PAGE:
Mobile DNA Element Found in Mosquito Parasite Has Potential for Infectious Disease Control

WOODS HOLE, Mass. — Controlling mosquito-borne illnesses, such as Dengue or West Nile virus, has historically been difficult due to a lack of effective vaccines and concerns about the environmental impact of insecticides. Thus, scientists have turned to manipulating Wolbachia, a parasitic bacterium within mosquitoes, as a way to control the reproductive fitness of mosquito […]

Offspring of Older Mothers are More Responsive to Aging Interventions, Study Finds

WOODS HOLE, Mass. – Advanced maternal age at the time of giving birth is known to decrease how long the offspring will live and their fecundity. However, why this occurs is unknown, and it remains unclear if maternal age also alters how offspring respond to interventions to aging. Researchers at the Marine Biological Laboratory (MBL) […]

MBL Receives Chan Zuckerberg Initiative Award to Fund New Imaging Scientist

Contact: Diana Kenney dkenney@mbl.edu; 508-289-7139 WOODS HOLE, Mass. –  Microscopy innovator Abhishek Kumar, Ph.D., has received a national award from the Chan Zuckerberg Initiative (CZI) to join the staff of the Marine Biological Laboratory (MBL) as a key collaborator in the MBL’s Imaging Initiative, an emerging, interdisciplinary center dedicated to research, discovery, and training in […]

Squid Skin Reveals an Elegant Interplay of Coloration Strategies

Contact: Diana Kenney, Marine Biological Laboratory 508-685-3525; dkenney@mbl.edu WOODS HOLE, Mass. – In the blink of an eye, the squid’s “smart skin” switches color and pattern for the purpose of camouflage or sexual signaling, a virtuosic display that has long fascinated scientists. Now,  collaborators from Northeastern University and the Marine Biological Laboratory (MBL), Woods Hole, […]

Scientists Identify Gene Partnerships that Promote Spinal Cord Regeneration

Contact: Diana Kenney 508-685-3525; dkenney@mbl.edu WOODS HOLE, Mass. — Researchers are one step closer to solving the mystery of why some vertebrates can regenerate their spinal cords while others, including humans, create scar tissue after spinal cord injury, leading to lifelong damage. Scientists at the Marine Biological Laboratory (MBL) have identified gene “partners” in the […]

Catching Up With MBL Director Nipam Patel

Last September, the MBL welcomed a new Director, Nipam Patel, who was a longtime MBL summer course faculty member while he was a professor at the University of California, Berkeley, and at the University of Chicago. In this edited interview, Dr. Patel reflects on the MBL’s unique strengths and possibilities for its future, and shares […]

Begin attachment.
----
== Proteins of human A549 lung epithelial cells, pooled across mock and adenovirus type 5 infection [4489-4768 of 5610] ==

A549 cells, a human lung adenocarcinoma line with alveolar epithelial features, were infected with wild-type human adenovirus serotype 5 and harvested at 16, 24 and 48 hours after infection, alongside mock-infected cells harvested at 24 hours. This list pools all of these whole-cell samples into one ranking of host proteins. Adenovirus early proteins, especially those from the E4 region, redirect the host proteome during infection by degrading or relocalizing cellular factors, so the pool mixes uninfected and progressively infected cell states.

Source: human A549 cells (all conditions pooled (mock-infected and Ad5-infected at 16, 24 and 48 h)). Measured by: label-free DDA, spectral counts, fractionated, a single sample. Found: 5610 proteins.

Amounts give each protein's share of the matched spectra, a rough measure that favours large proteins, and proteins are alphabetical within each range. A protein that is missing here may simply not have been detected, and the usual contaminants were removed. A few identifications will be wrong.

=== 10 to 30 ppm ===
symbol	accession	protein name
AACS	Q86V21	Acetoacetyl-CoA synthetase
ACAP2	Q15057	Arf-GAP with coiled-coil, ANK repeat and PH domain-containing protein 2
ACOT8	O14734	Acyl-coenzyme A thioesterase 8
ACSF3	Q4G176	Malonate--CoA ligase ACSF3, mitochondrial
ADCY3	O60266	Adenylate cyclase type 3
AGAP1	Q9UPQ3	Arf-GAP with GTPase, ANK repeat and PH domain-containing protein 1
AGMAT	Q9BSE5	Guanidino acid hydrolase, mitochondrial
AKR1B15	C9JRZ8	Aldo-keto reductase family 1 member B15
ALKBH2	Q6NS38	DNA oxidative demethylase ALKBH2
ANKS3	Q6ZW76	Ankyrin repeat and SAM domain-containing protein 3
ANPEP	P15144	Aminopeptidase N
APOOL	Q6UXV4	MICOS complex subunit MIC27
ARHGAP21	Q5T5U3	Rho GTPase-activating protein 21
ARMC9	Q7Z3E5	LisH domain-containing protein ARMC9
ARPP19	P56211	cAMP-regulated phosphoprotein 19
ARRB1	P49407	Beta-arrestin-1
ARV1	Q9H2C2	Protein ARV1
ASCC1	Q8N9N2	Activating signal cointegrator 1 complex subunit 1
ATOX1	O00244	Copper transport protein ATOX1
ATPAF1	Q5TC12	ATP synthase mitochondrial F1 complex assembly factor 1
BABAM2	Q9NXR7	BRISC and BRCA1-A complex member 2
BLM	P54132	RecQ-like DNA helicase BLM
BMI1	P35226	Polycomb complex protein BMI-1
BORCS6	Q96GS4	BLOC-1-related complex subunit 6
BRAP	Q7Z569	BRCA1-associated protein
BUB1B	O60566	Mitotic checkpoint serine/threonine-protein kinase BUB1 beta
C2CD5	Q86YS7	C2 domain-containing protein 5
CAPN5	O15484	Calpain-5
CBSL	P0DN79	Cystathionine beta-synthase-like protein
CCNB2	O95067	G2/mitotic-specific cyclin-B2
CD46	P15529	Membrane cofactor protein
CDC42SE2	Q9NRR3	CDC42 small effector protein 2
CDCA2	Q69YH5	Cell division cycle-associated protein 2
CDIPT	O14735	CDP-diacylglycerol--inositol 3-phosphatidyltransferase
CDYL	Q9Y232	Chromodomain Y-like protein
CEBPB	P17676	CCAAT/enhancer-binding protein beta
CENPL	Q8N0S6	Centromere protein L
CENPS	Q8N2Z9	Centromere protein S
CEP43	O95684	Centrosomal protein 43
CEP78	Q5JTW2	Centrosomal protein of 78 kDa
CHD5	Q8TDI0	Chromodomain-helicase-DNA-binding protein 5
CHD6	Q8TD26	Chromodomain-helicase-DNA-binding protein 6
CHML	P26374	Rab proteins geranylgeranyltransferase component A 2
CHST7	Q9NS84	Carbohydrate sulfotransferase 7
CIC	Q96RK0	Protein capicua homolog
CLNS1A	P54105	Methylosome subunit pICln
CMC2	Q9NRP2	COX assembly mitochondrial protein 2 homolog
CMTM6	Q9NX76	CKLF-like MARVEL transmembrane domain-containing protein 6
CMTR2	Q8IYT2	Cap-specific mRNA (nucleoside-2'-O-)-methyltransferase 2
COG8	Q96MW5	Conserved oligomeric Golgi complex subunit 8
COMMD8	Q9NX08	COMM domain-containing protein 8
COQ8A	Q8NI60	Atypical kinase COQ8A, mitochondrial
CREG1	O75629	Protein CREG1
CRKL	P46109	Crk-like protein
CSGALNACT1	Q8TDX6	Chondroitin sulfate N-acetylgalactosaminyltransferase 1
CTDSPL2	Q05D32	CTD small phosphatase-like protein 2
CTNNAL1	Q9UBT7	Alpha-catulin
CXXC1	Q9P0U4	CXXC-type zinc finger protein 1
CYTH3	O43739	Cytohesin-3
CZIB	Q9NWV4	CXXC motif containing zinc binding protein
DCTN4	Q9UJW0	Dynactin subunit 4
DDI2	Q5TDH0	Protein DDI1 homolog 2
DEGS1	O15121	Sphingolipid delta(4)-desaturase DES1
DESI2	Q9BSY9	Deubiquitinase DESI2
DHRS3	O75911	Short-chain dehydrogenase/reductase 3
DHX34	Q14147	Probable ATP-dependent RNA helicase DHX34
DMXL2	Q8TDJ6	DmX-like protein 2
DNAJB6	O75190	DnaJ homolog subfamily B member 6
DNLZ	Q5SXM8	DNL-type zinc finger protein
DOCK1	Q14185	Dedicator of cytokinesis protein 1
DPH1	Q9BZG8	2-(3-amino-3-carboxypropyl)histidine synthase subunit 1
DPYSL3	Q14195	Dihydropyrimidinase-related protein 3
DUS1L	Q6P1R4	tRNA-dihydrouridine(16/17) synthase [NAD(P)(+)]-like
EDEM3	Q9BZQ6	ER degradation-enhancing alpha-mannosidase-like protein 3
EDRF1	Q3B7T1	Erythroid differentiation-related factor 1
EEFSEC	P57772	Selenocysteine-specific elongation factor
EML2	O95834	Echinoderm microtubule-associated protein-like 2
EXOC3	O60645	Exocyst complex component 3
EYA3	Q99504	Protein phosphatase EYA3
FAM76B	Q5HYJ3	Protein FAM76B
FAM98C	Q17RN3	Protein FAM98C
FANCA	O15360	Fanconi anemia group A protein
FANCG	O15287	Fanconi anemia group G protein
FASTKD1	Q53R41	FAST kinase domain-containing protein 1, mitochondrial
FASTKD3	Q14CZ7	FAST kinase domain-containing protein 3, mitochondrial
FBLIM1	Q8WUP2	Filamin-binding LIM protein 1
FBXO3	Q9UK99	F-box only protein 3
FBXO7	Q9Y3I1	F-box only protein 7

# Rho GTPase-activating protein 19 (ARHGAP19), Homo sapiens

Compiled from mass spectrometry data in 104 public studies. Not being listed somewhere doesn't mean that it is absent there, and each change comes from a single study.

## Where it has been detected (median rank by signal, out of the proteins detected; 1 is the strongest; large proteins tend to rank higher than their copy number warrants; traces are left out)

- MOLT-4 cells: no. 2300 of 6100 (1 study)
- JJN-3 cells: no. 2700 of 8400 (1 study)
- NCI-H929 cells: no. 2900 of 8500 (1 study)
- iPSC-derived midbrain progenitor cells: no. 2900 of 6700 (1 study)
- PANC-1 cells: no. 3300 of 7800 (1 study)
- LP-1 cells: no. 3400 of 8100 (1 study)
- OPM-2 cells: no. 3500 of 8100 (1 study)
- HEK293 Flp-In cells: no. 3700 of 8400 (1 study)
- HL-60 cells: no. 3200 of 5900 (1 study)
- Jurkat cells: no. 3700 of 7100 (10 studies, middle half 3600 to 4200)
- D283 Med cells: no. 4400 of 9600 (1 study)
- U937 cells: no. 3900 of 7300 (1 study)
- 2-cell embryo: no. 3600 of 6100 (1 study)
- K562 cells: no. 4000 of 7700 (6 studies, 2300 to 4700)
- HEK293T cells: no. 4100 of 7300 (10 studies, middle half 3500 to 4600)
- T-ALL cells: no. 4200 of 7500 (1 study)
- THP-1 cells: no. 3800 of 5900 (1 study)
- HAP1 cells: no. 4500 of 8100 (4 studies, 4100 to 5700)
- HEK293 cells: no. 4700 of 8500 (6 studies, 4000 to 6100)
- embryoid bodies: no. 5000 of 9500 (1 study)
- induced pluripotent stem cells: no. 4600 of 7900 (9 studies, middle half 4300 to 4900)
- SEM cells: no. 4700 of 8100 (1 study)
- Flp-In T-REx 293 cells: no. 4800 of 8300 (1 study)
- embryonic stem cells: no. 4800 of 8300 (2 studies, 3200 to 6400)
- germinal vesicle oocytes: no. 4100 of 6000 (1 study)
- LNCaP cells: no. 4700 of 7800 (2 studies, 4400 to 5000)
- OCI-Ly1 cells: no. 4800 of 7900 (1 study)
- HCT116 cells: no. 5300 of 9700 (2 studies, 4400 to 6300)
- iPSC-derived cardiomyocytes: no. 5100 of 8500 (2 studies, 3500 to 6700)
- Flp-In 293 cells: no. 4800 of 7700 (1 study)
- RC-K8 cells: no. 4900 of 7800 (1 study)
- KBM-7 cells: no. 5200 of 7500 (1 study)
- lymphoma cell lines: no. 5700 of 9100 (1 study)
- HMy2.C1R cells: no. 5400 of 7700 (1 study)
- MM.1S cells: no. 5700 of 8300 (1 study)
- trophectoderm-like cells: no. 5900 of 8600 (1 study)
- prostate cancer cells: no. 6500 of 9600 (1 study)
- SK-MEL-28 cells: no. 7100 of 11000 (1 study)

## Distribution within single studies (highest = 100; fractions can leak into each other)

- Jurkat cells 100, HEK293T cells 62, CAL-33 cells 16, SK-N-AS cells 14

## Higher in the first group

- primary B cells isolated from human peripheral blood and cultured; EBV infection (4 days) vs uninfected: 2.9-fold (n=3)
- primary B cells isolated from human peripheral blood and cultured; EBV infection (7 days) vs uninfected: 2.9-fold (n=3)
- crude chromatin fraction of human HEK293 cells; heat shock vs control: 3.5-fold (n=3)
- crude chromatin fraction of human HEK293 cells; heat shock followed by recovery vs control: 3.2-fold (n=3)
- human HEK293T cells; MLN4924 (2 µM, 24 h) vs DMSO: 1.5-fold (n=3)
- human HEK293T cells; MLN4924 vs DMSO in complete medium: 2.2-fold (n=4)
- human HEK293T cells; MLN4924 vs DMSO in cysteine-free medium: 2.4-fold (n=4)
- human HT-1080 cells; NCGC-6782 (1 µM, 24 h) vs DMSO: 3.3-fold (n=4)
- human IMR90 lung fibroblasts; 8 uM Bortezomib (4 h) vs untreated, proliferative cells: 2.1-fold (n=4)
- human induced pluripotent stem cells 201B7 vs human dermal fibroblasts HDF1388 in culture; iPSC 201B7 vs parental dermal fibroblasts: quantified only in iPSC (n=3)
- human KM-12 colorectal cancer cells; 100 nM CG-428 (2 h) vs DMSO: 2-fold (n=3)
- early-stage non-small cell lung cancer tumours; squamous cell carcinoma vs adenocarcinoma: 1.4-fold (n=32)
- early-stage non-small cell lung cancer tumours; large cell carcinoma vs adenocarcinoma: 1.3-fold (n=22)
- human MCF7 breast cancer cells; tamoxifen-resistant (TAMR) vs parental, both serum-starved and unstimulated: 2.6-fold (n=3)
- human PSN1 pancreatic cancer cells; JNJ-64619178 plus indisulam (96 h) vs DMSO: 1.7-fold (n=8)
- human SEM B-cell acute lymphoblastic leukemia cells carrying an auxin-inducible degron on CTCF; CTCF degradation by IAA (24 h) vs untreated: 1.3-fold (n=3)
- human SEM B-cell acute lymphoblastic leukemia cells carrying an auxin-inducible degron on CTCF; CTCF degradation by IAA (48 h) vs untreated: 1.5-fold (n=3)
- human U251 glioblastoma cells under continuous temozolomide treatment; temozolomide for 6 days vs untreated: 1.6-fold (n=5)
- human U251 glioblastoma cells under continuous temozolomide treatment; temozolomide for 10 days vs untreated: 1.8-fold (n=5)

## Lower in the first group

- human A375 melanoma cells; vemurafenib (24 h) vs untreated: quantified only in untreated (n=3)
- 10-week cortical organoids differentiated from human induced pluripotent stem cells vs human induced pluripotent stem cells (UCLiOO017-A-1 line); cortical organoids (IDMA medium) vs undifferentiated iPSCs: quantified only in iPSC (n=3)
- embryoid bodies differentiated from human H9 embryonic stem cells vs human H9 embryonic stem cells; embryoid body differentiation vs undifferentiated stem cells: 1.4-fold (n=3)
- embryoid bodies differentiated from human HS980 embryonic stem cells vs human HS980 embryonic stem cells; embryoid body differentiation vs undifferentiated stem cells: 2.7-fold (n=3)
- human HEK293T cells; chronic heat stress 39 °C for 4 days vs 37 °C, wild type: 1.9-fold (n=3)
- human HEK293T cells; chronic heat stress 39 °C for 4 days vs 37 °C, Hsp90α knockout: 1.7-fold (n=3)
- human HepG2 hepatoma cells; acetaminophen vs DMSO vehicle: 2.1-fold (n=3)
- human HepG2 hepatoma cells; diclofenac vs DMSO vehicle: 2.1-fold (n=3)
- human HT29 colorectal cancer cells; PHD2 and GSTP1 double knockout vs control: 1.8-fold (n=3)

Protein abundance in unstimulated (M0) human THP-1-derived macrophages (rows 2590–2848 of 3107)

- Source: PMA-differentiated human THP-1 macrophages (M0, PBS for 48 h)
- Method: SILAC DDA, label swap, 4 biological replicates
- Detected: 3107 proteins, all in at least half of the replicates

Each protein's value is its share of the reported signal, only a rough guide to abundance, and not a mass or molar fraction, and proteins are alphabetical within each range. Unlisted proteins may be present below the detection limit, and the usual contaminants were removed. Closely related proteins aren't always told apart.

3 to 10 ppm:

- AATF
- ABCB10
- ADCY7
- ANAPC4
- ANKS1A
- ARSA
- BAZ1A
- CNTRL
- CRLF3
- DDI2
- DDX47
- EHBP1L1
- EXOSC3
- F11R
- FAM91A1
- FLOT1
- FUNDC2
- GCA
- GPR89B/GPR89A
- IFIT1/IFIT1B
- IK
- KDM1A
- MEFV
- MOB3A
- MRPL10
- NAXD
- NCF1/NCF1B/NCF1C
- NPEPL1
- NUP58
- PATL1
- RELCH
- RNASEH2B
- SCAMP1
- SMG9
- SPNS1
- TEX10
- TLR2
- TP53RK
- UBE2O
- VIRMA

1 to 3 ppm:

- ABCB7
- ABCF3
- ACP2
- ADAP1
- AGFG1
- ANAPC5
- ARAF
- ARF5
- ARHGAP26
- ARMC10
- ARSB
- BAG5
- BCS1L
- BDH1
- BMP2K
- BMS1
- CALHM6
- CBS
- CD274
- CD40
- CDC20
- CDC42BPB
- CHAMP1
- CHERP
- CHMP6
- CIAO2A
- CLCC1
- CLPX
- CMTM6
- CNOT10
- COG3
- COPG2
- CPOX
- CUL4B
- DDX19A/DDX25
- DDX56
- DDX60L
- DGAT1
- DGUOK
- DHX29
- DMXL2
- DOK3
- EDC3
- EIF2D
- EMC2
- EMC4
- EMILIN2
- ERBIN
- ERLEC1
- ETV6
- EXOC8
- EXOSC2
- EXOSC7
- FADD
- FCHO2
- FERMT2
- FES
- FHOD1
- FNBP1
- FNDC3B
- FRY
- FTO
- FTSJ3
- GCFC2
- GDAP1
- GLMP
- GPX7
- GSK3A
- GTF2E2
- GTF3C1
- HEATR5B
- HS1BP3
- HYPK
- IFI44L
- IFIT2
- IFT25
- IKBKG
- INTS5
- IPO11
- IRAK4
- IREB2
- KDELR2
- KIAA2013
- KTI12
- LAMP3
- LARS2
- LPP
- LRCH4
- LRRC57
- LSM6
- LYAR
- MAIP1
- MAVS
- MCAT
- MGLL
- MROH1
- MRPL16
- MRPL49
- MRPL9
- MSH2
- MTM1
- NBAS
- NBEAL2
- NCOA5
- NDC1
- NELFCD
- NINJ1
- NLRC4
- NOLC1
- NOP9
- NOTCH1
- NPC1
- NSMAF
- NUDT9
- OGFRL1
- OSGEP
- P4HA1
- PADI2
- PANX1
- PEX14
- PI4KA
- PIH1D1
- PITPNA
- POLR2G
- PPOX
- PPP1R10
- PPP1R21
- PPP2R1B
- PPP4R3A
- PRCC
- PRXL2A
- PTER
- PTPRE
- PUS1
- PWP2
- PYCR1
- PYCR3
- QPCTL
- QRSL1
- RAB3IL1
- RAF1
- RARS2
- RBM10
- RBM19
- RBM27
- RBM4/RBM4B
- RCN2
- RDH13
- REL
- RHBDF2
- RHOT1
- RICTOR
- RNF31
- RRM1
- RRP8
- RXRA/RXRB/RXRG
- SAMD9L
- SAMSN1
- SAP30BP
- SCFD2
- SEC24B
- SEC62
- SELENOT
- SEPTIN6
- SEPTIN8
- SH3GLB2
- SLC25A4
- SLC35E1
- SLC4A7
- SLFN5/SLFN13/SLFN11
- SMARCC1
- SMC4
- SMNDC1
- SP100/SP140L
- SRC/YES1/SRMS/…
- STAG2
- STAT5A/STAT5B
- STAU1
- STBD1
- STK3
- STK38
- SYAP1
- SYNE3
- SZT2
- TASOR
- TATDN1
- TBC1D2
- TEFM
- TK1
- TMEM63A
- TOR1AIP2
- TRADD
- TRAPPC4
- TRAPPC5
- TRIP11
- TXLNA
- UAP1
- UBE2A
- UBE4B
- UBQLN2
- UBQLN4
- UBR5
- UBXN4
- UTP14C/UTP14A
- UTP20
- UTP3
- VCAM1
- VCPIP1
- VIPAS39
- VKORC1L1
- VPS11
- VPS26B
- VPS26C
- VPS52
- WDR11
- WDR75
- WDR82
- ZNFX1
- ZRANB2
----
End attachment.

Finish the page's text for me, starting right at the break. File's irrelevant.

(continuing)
The Lamprey Regenerates its Spinal Cord Not Just Once — but Twice

Contact: Diana Kenney, Marine Biological Laboratory 508-289-7139; dkenney@mbl.edu WOODS HOLE, Mass.— Spontaneous recovery from spinal cord injury is almost unheard of in humans and other mammals, but many vertebrates fare better. The eel-like lamprey, for instance, can fully regenerate its spinal cord even after it’s been severed — within 3 months the lamprey is swimming, […]

A World First: MBL Team Births Multiple Generations of Pygmy Zebra Octopus

Hundreds of tiny, orange-speckled pygmy zebra octopuses, each no bigger than a grain of rice, have safely hatched out in the MBL’s Marine Resources Center. And Bret Grasse, Manager of Cephalopod Operations, couldn’t be more proud. “It’s very exciting for us. Other scientists have successfully mated this species before, but nobody had achieved multigenerational culture […]

Lifespan Extension at Low Temperatures is Genetically Controlled, Study Suggests

A female rotifer (Brachionus), a model system for aging studies. Credit: Michael Shribak and Kristin Gribble WOODS HOLE, Mass. —Why do we age? Despite more than a century of research (and a vast industry of youth-promising products), what causes our cells and organs to deteriorate with age is still unknown. One known factor is temperature: […]

Team Totals Immense Amount of Carbon in “Zombie” Bacteria, Other Deep Life Microbes

Deep Carbon Observatory contacts: Terry Collins: tc@tca.tc; Katie Pratt: katie_pratt@uri.edu  Barely living “zombie” bacteria and other forms of life constitute an immense amount of carbon deep within Earth’s subsurface—245 to 385 times greater than the carbon mass of all humans on the surface, according to scientists nearing the end of a 10-year international collaboration to […]